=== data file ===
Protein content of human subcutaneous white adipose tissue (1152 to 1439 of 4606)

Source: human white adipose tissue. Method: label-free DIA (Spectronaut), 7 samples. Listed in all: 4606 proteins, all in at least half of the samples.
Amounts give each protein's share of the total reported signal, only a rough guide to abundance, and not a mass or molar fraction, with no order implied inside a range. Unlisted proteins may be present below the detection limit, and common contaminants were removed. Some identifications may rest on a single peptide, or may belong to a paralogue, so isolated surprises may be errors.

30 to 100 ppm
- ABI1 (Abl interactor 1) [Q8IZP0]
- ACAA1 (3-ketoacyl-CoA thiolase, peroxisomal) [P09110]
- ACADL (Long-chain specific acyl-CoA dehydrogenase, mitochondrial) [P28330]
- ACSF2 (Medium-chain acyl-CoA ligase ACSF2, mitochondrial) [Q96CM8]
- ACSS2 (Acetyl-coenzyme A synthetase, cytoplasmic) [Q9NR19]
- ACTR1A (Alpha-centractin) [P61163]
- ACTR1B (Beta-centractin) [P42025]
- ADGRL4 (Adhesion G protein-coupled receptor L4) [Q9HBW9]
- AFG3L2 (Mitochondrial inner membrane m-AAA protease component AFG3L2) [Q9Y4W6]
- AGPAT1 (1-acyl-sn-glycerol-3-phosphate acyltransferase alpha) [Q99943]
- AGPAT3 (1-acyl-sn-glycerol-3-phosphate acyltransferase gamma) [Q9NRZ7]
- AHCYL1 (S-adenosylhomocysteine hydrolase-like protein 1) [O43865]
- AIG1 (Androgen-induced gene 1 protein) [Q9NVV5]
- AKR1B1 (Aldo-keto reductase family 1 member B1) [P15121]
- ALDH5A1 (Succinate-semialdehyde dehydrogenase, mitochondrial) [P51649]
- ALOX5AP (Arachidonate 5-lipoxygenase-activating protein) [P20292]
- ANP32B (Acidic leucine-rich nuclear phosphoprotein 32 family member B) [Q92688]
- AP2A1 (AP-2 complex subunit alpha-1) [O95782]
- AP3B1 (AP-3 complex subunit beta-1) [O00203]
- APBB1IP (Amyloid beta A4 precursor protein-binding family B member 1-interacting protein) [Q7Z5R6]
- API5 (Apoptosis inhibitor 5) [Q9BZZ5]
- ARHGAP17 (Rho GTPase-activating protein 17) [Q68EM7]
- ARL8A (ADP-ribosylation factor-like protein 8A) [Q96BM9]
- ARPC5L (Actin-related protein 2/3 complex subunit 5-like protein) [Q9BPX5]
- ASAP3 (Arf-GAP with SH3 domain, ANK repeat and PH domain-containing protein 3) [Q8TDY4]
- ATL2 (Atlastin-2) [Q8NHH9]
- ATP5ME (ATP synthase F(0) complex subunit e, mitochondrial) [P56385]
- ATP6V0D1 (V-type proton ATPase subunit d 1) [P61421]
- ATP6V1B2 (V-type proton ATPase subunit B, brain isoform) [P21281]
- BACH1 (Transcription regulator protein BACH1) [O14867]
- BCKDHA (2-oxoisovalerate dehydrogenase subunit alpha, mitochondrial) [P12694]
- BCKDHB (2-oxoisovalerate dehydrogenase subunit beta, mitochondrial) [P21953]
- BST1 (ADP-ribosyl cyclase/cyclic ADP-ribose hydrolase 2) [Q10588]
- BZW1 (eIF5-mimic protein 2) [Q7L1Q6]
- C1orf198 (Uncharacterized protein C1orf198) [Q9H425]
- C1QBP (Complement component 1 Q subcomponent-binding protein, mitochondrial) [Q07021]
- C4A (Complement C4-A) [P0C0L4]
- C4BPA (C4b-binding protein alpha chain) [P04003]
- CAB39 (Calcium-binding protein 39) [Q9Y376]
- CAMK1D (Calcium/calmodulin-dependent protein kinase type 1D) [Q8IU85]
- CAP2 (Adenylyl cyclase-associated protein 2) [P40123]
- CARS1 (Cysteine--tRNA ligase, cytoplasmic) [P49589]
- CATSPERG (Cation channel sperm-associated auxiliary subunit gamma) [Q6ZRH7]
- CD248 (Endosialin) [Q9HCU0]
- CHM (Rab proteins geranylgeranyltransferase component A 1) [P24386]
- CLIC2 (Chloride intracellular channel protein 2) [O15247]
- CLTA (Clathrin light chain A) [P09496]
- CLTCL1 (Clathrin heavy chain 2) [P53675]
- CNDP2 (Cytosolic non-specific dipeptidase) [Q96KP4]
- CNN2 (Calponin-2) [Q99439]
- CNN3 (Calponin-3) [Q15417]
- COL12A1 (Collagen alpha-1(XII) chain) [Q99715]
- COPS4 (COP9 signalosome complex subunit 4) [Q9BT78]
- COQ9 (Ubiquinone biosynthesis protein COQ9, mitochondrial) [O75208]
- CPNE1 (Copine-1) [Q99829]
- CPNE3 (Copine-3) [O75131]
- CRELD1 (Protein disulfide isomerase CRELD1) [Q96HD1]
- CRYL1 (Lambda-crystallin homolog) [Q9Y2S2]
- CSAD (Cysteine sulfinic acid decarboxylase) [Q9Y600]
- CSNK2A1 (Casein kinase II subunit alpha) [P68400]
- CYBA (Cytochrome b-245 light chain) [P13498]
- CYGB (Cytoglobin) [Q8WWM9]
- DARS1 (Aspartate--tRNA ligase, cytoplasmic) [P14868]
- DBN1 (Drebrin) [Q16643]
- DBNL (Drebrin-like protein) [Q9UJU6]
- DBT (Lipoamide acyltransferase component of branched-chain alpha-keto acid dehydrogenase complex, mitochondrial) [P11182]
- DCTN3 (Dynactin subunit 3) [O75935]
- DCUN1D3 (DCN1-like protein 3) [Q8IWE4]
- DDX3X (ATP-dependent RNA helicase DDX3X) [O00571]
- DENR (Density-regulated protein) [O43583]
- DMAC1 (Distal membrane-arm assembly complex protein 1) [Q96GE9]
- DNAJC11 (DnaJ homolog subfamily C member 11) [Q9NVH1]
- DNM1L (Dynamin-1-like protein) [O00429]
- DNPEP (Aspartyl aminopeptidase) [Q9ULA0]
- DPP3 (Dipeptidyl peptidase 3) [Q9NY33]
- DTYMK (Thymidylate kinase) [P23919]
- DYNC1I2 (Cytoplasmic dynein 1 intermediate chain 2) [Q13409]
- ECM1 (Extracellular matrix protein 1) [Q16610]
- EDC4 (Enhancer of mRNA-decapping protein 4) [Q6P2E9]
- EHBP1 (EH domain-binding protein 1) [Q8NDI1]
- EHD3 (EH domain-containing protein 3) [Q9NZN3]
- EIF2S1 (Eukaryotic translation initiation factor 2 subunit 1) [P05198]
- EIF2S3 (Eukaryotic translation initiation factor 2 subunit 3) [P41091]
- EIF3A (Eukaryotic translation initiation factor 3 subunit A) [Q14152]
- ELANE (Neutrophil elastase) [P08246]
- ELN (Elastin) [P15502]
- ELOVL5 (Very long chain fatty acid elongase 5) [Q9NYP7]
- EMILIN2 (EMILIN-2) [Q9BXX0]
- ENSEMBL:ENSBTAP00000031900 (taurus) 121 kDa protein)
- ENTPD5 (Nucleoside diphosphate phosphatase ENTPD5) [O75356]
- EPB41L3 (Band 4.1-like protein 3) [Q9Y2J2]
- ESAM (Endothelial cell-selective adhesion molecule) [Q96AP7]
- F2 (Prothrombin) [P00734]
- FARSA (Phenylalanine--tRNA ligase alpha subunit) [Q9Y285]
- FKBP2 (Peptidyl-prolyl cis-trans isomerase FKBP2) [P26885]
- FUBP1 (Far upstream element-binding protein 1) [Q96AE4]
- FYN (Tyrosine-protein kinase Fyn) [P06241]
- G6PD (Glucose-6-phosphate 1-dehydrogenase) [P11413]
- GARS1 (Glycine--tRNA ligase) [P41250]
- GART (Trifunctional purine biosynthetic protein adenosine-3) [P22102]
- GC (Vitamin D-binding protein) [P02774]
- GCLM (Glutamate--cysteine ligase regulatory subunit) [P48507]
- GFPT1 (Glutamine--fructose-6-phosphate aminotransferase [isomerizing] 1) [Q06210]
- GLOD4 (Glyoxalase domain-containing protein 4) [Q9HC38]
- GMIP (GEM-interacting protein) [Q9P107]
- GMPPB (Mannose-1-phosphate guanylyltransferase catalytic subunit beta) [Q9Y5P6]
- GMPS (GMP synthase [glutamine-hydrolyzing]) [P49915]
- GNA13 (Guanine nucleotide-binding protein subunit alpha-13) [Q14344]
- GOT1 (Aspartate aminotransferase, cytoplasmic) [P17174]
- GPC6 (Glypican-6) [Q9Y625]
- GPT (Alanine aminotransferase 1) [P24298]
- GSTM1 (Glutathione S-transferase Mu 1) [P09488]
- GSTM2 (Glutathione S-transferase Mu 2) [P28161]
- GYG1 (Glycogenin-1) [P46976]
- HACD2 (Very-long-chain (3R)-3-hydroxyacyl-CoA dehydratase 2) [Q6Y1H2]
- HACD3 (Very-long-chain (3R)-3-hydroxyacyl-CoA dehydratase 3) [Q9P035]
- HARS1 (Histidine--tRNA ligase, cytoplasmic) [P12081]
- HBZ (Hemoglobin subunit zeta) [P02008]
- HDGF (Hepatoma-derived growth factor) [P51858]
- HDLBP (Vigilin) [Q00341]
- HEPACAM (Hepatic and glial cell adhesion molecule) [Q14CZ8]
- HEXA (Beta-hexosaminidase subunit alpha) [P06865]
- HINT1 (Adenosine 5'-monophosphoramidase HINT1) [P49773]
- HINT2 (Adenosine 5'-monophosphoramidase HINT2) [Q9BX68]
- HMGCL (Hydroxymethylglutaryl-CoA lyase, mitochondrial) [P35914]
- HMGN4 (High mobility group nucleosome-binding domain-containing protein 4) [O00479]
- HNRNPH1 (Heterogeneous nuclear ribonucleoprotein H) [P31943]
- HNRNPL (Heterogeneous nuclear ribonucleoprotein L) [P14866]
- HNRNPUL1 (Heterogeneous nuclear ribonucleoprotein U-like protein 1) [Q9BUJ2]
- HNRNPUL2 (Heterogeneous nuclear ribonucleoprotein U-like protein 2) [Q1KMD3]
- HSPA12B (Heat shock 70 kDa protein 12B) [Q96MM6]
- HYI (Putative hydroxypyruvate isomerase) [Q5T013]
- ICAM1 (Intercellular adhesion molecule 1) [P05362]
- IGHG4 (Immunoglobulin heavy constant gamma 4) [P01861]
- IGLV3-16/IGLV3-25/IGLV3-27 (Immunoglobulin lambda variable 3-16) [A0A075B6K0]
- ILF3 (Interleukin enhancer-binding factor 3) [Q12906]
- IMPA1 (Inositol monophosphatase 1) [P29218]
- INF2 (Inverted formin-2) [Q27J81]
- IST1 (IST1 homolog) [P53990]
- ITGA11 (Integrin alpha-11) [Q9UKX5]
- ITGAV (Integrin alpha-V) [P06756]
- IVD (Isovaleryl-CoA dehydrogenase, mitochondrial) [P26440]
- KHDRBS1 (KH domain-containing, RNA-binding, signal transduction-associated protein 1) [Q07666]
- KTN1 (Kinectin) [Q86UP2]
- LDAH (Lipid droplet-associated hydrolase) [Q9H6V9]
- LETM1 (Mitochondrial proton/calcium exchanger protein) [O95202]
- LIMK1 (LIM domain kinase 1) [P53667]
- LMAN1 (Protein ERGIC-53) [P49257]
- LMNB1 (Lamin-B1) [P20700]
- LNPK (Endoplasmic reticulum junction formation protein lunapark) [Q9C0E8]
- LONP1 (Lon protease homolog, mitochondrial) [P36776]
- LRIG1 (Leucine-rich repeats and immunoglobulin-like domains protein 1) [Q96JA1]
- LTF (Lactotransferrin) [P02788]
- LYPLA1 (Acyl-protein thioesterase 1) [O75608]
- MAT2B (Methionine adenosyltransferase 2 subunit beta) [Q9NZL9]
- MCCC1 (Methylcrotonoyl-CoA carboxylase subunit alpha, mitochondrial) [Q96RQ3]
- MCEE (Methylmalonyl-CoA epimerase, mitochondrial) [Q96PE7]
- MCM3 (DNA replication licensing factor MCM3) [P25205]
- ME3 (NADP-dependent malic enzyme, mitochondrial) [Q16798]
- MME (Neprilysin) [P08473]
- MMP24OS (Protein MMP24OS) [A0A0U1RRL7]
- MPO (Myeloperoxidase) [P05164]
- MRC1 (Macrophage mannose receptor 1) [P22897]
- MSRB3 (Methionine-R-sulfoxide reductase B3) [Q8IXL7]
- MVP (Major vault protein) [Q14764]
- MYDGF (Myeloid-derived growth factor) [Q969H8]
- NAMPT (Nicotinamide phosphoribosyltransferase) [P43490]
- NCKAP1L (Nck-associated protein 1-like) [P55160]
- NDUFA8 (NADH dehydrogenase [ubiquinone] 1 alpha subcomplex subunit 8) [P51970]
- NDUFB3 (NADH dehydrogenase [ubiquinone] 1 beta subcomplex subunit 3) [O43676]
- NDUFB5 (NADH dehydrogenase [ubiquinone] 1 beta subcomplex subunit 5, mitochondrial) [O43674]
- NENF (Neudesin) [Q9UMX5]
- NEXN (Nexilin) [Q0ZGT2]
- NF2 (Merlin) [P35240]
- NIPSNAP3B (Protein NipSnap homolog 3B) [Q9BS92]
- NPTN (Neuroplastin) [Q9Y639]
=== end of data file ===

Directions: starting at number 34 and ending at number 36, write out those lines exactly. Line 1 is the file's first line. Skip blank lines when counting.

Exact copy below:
- BACH1 (Transcription regulator protein BACH1) [O14867]
- BCKDHA (2-oxoisovalerate dehydrogenase subunit alpha, mitochondrial) [P12694]
- BCKDHB (2-oxoisovalerate dehydrogenase subunit beta, mitochondrial) [P21953]